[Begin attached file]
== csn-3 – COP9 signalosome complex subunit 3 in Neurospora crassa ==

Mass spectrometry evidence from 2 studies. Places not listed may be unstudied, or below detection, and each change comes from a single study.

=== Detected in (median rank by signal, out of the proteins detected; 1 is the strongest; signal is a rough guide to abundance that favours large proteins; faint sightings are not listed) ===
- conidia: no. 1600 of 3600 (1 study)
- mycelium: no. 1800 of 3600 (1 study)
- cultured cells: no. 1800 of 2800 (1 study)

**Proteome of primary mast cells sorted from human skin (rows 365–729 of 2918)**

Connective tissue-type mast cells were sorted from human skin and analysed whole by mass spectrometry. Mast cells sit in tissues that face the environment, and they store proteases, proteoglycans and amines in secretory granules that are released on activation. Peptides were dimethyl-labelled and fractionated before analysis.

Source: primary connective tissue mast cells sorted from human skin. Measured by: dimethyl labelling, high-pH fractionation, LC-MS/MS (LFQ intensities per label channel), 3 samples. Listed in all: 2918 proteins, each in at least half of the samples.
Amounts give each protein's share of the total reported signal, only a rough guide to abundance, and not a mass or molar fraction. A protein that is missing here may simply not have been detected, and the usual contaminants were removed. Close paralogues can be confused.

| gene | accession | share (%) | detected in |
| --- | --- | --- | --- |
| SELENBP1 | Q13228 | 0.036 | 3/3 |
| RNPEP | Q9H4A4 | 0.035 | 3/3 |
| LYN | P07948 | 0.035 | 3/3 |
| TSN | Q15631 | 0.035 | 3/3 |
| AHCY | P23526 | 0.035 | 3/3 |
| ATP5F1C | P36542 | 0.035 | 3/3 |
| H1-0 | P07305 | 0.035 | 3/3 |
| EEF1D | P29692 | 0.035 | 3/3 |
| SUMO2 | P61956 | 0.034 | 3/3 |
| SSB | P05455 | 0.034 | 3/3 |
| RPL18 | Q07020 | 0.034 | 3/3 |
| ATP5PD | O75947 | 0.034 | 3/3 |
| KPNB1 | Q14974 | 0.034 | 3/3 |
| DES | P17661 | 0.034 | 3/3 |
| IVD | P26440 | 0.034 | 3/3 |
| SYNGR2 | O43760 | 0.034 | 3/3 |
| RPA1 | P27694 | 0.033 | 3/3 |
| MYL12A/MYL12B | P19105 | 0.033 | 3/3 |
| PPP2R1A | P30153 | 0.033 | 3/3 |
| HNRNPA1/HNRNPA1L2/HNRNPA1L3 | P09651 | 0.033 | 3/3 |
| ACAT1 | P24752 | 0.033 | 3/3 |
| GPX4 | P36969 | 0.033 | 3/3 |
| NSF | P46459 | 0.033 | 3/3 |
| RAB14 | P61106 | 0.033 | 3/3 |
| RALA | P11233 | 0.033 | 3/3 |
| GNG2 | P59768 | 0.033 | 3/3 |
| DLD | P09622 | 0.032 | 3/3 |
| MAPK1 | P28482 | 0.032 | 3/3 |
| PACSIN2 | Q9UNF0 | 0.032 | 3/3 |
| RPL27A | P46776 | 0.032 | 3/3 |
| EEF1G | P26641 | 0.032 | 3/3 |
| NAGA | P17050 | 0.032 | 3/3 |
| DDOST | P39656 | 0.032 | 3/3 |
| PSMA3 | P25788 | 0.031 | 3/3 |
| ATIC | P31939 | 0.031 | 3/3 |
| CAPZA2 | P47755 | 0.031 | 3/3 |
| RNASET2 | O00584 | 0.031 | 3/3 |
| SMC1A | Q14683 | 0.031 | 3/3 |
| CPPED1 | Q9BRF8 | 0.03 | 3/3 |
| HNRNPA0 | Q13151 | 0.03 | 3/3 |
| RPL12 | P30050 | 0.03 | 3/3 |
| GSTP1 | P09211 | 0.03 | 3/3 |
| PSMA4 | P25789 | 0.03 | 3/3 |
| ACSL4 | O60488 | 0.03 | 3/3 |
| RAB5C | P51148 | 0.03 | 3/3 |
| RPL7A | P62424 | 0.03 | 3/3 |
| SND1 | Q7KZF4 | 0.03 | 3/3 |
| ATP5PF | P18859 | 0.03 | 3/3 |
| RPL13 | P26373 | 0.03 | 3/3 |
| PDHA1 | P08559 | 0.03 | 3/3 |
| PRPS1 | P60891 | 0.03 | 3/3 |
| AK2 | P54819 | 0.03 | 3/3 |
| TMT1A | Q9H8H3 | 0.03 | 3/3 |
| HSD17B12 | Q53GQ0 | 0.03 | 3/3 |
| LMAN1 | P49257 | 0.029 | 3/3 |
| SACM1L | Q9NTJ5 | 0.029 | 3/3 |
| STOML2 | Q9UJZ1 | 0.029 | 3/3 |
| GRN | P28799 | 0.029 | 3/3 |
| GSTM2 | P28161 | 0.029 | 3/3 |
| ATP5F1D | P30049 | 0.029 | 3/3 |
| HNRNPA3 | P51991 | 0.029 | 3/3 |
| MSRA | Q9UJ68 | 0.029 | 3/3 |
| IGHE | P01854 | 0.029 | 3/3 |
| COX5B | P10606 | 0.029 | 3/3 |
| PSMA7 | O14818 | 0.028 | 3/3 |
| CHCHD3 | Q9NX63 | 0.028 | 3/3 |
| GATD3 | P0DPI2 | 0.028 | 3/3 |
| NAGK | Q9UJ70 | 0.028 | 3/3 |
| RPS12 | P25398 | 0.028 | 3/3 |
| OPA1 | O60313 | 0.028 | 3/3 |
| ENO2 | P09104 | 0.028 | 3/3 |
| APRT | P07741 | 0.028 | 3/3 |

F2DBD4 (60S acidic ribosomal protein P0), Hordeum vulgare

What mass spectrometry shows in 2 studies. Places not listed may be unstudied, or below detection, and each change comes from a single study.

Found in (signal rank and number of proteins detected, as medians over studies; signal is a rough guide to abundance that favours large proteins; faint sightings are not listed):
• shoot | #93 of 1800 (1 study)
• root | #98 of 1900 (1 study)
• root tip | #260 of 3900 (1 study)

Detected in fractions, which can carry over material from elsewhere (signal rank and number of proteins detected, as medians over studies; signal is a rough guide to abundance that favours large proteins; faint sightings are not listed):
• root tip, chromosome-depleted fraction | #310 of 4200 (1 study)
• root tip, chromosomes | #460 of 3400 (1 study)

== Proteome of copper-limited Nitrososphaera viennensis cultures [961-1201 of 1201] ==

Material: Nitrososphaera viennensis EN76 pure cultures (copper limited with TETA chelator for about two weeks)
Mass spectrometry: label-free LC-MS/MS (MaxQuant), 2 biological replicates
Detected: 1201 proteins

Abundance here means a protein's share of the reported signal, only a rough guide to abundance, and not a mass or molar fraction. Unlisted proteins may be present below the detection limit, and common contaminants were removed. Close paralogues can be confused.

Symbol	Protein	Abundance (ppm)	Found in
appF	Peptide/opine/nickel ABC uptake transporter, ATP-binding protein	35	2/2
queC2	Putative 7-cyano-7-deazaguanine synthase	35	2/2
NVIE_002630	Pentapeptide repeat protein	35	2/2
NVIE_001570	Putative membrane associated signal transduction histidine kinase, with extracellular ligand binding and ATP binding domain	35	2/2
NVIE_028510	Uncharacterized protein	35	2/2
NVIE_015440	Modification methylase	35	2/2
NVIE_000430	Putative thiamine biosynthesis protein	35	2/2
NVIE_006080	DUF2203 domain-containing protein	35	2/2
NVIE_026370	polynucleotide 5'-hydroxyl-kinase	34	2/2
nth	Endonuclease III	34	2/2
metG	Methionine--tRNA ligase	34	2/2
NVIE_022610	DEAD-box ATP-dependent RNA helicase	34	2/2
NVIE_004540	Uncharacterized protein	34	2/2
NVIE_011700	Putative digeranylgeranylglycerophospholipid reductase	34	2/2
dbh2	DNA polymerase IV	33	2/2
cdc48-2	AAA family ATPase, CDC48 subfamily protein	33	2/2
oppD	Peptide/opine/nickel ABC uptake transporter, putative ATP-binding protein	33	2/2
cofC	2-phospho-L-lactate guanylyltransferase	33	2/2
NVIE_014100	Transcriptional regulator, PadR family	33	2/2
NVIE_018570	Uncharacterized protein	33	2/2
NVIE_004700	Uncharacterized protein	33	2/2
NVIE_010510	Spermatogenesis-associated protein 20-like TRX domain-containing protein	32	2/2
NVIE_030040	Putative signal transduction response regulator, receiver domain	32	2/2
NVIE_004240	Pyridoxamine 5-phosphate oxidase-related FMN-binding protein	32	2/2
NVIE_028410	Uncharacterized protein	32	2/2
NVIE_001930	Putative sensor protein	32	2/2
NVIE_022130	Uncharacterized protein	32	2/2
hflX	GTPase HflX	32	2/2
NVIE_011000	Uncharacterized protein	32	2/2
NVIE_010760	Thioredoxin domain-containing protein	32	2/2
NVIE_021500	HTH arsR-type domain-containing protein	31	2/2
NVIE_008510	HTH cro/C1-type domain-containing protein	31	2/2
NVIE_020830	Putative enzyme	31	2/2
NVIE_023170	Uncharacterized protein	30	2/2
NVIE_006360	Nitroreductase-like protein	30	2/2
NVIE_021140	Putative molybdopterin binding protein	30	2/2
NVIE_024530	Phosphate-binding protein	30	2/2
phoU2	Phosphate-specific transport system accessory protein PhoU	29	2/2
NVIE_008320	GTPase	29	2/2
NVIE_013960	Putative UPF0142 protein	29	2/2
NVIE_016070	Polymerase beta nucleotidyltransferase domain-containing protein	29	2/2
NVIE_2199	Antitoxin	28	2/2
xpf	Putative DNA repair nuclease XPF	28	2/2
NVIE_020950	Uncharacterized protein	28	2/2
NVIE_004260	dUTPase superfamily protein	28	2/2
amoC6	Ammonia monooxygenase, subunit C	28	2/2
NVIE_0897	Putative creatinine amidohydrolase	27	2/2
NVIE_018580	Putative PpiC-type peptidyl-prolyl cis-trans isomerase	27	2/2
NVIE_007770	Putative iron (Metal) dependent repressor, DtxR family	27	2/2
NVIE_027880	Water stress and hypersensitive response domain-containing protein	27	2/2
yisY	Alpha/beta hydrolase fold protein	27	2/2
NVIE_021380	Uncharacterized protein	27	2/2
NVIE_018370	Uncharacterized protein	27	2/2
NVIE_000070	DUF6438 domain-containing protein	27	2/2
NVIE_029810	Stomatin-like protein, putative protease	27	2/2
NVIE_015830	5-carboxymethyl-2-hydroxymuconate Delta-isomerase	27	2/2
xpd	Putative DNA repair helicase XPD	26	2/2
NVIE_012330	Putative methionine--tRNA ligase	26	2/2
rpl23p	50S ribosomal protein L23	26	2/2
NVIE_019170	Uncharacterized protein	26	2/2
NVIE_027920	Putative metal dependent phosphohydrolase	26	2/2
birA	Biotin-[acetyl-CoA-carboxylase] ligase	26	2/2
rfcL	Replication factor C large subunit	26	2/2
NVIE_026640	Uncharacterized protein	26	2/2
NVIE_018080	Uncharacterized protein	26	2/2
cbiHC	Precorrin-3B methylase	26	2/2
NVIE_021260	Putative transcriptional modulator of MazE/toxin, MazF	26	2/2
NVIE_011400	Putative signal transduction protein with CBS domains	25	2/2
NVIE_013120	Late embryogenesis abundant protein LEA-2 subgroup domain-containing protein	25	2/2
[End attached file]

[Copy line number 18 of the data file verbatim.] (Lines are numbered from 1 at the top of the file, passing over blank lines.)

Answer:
| ATP5F1C | P36542 | 0.035 | 3/3 |